BRDCST: pure (folky) songwriter glory injected with layers of avant-garde
BRDCST is AB’s outstanding indoor spring festival spotlighting musical boundlessness.
The name is a direct reference to the retro futuristic electronica-pop of English band Broadcast that released inspiring albums like ‘Haha Sound’ and ‘Noise Made By The People’ over the past decade. Artists who feel strongly about musical innovation form the focal point for BRDCST. Our musical gut-feeling does the rest.
AARON ROCHE (us)
And suddenly there was ‘HaHa HuHu’, the second album by Brooklyn songwriter & multi-instrumentalist Aaron Roche, that gave us a glorious emotional uppercut around the turn of the year. What’s more: ‘HaHa HuHu’ landed in our year-end chart aside the beauty of Mount Eerie’s ‘A Crow Looked At Me’. Roche actually plays a contemporary version of American folk, but smuggles subtle layers of avant-garde into his songs so that the final result sounds like ‘lo-fi folk with drones’. Yet another attempt: ‘HaHa HuHu’ can be situated between the most wonderful of Sufjan Stevens and ‘an acoustic Animal Collective’.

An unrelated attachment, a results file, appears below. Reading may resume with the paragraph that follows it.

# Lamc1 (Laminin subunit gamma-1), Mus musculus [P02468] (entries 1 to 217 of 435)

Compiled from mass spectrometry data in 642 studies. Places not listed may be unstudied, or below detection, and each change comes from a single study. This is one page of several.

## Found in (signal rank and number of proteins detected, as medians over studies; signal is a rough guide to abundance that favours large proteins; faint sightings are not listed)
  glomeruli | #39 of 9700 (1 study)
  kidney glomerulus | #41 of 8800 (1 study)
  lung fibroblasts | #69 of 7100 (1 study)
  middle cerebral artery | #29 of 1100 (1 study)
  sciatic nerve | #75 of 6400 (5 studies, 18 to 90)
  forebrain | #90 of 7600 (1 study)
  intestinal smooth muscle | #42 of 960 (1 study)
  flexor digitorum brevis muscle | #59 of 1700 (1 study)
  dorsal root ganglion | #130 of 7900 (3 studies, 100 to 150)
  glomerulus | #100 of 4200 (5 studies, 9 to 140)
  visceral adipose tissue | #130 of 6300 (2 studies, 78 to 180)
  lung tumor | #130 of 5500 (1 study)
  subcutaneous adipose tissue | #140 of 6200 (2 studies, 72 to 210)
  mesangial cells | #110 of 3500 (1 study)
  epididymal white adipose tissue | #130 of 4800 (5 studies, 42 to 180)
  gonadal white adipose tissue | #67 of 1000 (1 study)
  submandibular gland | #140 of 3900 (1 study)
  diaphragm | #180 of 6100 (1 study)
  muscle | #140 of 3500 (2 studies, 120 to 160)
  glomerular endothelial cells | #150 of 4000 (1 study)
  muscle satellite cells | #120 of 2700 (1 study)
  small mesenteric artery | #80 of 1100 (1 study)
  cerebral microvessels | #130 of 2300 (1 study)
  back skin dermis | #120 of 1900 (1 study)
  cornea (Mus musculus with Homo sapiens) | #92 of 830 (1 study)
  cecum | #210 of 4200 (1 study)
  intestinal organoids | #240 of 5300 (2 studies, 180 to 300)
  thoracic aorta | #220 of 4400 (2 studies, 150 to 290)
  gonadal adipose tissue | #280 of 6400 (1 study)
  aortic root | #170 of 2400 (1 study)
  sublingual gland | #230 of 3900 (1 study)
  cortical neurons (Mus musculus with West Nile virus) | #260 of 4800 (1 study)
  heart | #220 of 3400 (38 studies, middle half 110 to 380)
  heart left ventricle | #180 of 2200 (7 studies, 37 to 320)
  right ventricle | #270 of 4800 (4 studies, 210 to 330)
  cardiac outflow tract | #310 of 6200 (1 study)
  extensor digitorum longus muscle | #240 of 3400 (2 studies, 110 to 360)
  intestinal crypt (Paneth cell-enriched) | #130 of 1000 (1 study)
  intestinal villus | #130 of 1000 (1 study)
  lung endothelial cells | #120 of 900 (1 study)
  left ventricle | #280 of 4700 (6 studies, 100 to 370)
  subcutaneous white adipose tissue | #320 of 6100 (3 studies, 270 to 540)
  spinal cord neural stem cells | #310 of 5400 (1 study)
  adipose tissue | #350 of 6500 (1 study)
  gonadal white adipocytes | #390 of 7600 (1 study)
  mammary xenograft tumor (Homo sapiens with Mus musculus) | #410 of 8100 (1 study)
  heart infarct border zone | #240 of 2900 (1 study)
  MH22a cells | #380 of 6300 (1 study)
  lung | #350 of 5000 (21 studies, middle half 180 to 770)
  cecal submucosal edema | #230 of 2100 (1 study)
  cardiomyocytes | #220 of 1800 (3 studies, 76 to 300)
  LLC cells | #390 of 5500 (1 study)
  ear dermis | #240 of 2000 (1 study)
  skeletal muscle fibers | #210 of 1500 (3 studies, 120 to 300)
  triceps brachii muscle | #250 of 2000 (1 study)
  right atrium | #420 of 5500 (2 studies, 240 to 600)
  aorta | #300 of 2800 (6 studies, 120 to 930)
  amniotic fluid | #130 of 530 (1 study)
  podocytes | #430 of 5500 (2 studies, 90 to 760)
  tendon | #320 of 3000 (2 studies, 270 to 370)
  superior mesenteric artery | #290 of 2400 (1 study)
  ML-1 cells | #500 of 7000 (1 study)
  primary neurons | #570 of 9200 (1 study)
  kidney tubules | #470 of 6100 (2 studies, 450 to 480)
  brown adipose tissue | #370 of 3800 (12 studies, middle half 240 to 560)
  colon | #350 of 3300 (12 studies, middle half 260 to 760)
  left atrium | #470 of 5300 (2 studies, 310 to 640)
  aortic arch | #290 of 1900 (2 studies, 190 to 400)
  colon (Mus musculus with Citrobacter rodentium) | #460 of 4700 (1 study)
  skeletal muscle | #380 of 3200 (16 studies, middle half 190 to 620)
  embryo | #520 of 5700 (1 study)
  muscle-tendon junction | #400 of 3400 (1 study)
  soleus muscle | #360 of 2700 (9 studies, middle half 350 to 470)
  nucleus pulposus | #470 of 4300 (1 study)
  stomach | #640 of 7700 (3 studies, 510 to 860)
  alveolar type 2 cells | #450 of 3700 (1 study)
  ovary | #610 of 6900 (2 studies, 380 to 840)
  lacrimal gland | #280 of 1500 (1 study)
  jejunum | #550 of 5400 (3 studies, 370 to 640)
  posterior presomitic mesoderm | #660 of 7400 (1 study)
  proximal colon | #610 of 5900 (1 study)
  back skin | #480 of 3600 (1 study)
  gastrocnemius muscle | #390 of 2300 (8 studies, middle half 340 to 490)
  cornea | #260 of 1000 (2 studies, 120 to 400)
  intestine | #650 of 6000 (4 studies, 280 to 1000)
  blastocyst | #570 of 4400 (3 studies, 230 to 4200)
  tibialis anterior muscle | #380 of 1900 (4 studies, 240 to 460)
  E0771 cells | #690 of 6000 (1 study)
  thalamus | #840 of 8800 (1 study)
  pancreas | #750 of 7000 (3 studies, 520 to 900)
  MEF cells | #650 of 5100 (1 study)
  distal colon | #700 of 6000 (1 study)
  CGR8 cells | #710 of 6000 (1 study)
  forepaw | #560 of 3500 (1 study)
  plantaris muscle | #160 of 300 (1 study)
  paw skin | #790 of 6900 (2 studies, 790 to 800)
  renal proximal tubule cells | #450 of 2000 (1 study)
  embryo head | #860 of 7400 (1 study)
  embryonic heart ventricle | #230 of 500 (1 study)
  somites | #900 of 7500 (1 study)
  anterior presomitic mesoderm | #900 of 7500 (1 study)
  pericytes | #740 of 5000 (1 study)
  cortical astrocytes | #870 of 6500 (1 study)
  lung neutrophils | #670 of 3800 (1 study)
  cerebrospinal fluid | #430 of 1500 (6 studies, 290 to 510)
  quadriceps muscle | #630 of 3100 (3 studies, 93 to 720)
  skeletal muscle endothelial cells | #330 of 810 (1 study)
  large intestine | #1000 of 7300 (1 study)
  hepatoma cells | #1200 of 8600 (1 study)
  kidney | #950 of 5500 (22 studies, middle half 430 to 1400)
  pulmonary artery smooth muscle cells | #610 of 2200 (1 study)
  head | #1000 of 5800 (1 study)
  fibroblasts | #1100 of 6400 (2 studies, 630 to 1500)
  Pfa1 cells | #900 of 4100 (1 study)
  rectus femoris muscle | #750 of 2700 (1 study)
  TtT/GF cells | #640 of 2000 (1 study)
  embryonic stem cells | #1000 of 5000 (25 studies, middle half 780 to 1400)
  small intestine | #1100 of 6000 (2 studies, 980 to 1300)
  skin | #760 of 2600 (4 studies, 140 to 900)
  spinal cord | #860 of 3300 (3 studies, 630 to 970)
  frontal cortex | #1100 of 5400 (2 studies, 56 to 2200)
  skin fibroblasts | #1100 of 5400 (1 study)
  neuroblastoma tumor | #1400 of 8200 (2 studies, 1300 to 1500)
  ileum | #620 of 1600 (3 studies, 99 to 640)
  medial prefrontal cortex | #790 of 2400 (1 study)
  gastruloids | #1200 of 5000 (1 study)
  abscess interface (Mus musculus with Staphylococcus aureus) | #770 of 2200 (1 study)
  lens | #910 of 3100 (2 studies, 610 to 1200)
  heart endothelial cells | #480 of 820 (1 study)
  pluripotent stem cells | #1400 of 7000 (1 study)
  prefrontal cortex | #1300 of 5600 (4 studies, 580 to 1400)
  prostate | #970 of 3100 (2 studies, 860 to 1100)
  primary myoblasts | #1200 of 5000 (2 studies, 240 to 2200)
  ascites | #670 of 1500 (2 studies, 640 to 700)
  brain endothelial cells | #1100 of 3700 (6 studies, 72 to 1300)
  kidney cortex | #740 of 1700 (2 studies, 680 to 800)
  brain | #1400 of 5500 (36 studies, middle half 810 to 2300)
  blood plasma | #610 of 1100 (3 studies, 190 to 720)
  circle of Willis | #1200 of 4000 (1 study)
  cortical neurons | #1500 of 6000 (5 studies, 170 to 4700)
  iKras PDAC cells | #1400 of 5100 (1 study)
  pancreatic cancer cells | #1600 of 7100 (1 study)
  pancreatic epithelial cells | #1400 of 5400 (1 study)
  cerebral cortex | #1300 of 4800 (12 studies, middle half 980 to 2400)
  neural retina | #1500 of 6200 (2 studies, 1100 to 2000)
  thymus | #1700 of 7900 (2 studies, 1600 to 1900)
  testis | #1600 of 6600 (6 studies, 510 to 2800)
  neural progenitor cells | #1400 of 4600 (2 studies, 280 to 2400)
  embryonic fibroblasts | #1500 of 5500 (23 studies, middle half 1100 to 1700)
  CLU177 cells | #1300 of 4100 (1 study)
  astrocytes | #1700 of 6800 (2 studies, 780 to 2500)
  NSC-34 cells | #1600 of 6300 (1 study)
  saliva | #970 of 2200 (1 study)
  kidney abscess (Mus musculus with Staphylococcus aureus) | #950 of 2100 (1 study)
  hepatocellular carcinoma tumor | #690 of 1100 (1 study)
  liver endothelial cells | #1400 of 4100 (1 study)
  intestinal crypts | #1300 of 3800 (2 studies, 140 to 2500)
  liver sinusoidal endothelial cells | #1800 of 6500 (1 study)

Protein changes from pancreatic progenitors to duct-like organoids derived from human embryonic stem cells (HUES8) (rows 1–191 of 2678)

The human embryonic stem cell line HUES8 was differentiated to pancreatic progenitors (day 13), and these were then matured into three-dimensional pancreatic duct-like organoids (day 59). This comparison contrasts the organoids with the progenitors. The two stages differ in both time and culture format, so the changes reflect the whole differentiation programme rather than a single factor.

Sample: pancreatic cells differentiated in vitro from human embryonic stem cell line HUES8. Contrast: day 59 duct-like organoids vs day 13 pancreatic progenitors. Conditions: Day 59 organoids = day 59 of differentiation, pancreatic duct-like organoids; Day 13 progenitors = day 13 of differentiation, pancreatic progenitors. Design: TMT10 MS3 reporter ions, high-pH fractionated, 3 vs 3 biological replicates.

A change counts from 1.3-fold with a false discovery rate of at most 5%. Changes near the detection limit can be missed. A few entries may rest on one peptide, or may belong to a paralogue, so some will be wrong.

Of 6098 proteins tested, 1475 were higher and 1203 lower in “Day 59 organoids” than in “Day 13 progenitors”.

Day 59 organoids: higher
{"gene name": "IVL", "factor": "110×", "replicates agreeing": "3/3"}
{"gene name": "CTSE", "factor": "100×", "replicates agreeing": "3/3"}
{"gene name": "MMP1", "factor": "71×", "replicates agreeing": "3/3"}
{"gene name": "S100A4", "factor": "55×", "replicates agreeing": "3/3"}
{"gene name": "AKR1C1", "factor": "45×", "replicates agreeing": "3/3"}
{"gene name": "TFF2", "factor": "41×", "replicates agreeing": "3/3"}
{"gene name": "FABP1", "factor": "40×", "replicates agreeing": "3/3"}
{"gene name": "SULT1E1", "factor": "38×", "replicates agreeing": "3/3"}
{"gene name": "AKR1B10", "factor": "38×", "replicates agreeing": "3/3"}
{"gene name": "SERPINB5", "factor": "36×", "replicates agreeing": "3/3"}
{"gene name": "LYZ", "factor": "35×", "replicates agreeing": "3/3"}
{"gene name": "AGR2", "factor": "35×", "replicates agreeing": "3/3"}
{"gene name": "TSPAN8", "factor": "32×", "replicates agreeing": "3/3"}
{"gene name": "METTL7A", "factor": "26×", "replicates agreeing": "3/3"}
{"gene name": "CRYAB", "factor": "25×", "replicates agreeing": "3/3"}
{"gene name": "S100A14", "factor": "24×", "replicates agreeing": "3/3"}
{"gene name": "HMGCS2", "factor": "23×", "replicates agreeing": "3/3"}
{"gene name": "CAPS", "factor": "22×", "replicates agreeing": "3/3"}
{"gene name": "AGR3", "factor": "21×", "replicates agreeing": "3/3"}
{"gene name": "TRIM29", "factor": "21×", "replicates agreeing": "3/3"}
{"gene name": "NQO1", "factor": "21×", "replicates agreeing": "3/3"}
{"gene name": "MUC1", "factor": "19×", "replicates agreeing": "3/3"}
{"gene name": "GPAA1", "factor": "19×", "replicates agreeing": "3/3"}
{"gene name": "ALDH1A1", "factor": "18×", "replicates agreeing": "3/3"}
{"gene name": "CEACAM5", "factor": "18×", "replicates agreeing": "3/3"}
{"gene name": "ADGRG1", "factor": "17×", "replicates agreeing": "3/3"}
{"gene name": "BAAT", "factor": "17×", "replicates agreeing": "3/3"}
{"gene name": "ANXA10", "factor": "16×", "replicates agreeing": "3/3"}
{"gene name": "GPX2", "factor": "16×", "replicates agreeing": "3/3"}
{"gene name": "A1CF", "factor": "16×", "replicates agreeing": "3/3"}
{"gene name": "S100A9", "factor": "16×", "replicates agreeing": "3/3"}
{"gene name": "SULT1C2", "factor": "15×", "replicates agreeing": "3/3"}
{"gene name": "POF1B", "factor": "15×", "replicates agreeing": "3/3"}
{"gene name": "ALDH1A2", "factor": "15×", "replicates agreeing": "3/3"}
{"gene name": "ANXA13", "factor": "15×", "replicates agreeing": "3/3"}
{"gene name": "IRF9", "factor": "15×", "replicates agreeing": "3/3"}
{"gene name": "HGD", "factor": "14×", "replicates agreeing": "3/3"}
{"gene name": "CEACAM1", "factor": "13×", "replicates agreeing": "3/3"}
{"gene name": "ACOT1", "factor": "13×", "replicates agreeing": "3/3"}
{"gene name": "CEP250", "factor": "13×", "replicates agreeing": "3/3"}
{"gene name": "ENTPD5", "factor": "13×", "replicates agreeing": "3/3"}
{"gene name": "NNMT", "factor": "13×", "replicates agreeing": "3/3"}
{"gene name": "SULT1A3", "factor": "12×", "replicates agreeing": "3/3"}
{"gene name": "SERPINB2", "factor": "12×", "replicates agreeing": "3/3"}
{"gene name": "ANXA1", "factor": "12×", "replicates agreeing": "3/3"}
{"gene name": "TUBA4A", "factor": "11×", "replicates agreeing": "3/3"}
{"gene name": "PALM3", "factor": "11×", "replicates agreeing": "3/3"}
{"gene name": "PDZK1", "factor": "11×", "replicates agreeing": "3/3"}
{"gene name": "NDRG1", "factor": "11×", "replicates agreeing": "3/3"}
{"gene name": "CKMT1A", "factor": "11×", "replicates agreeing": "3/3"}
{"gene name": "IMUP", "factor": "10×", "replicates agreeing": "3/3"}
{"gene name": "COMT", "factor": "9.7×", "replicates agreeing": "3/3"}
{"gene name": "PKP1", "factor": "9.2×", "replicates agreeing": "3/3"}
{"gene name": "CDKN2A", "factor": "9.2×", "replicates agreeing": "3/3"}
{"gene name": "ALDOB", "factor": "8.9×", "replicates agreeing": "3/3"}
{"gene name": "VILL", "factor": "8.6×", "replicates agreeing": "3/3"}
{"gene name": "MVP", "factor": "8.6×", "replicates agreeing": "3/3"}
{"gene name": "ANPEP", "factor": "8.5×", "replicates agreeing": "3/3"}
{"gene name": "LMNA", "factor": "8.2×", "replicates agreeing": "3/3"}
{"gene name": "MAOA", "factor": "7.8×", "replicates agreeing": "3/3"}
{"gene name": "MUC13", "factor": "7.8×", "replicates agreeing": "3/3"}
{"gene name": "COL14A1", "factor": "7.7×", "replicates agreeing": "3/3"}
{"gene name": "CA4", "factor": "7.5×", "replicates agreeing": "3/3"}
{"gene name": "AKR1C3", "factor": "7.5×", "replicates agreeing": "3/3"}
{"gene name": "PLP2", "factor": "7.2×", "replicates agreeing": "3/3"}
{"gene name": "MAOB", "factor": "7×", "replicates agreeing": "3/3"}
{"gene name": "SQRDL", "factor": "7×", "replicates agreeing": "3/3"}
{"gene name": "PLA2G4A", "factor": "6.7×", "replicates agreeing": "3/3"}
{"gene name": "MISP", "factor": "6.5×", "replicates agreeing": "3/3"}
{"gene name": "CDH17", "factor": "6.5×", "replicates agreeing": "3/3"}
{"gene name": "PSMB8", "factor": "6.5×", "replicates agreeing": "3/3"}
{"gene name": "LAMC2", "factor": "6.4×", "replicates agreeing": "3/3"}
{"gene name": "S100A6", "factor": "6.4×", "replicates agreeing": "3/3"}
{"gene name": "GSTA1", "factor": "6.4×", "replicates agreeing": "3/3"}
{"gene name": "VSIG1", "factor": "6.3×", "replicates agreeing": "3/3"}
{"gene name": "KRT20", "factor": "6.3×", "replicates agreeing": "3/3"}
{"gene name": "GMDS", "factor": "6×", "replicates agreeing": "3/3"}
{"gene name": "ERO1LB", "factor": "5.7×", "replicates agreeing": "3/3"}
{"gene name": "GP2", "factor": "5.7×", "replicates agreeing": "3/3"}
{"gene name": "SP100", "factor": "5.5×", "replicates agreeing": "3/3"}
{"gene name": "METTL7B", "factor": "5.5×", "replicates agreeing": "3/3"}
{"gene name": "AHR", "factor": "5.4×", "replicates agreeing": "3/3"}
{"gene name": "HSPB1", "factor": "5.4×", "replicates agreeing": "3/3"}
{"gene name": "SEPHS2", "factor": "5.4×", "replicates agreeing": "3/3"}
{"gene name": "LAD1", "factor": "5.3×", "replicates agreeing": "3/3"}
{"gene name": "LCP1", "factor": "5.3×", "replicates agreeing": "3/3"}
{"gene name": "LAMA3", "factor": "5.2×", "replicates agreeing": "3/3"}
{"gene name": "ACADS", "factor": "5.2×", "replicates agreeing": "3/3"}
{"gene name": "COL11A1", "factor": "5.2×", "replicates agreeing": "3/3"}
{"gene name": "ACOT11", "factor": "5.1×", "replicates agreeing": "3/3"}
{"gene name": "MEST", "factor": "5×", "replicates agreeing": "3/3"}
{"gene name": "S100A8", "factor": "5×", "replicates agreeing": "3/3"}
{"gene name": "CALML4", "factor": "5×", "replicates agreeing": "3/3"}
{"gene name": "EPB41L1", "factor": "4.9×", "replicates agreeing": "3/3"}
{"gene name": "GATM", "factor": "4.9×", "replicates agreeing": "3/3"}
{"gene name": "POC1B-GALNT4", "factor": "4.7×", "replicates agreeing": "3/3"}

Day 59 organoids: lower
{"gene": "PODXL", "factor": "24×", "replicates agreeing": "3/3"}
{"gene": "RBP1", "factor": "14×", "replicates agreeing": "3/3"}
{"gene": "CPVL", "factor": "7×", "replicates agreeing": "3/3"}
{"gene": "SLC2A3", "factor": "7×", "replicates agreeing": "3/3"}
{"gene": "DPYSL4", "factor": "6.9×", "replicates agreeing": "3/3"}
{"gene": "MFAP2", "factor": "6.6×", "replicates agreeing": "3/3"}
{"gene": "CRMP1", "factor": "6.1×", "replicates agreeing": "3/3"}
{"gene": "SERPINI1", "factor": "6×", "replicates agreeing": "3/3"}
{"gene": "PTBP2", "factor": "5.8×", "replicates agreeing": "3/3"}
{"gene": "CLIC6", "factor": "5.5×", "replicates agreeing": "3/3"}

Roche may initially seem unfamiliar to you but he has already played guitar in the backing bands of the likes of Laurie Anderson, Sufjan Stevens & Anohni and composed music for The American Ballet Theatre. In short: an absolute BRDCST favourite! And with 3 or 4 more hard drives full of unreleased material up his sleeve, Roche is an artist to keep an eye on for the future.
ERIC CHENAUX (us)
Postmodern troubadour associated with Canada’s Constellation label (see: Godspeed You! Black Emperor, Thee Silver Mt. Zion,...) that just recently made it onto the cover of The Wire. Chenaux hung around in the experimental improv scène of Toronto for a long time before he moved to Paris. After the release of his key album ‘Skullsplitter’ (’15), Uncut summed up the spirit of Chenaux’s work perfectly: ‘In the field of avant guitar wrangling, Chenaux’s style is genuinely distinctive… His latest is an(other) effortlessly lovely solo set that recalls John Martyn, Marc Ribot, Arthur Russell and the Hardanger fiddle tradition, as it weaves trippily between improv jazz, electronica, folk-drone and lounge balladry.’
Entry is free of charge according to the principle ‘First come, first served.’
This also applies to those bearing a Limited BRDCST Festival Pass.